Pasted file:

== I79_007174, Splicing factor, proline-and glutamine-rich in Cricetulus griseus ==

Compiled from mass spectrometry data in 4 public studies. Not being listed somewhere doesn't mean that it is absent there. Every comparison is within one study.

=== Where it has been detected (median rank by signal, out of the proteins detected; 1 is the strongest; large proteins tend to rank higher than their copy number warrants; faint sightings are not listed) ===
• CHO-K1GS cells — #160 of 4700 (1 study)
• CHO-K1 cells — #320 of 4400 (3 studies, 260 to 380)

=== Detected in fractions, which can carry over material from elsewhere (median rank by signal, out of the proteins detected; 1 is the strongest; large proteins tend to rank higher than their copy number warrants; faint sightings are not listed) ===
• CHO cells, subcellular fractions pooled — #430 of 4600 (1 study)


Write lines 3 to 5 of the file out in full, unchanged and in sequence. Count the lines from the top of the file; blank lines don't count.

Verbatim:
=== Where it has been detected (median rank by signal, out of the proteins detected; 1 is the strongest; large proteins tend to rank higher than their copy number warrants; faint sightings are not listed) ===
• CHO-K1GS cells — #160 of 4700 (1 study)
• CHO-K1 cells — #320 of 4400 (3 studies, 260 to 380)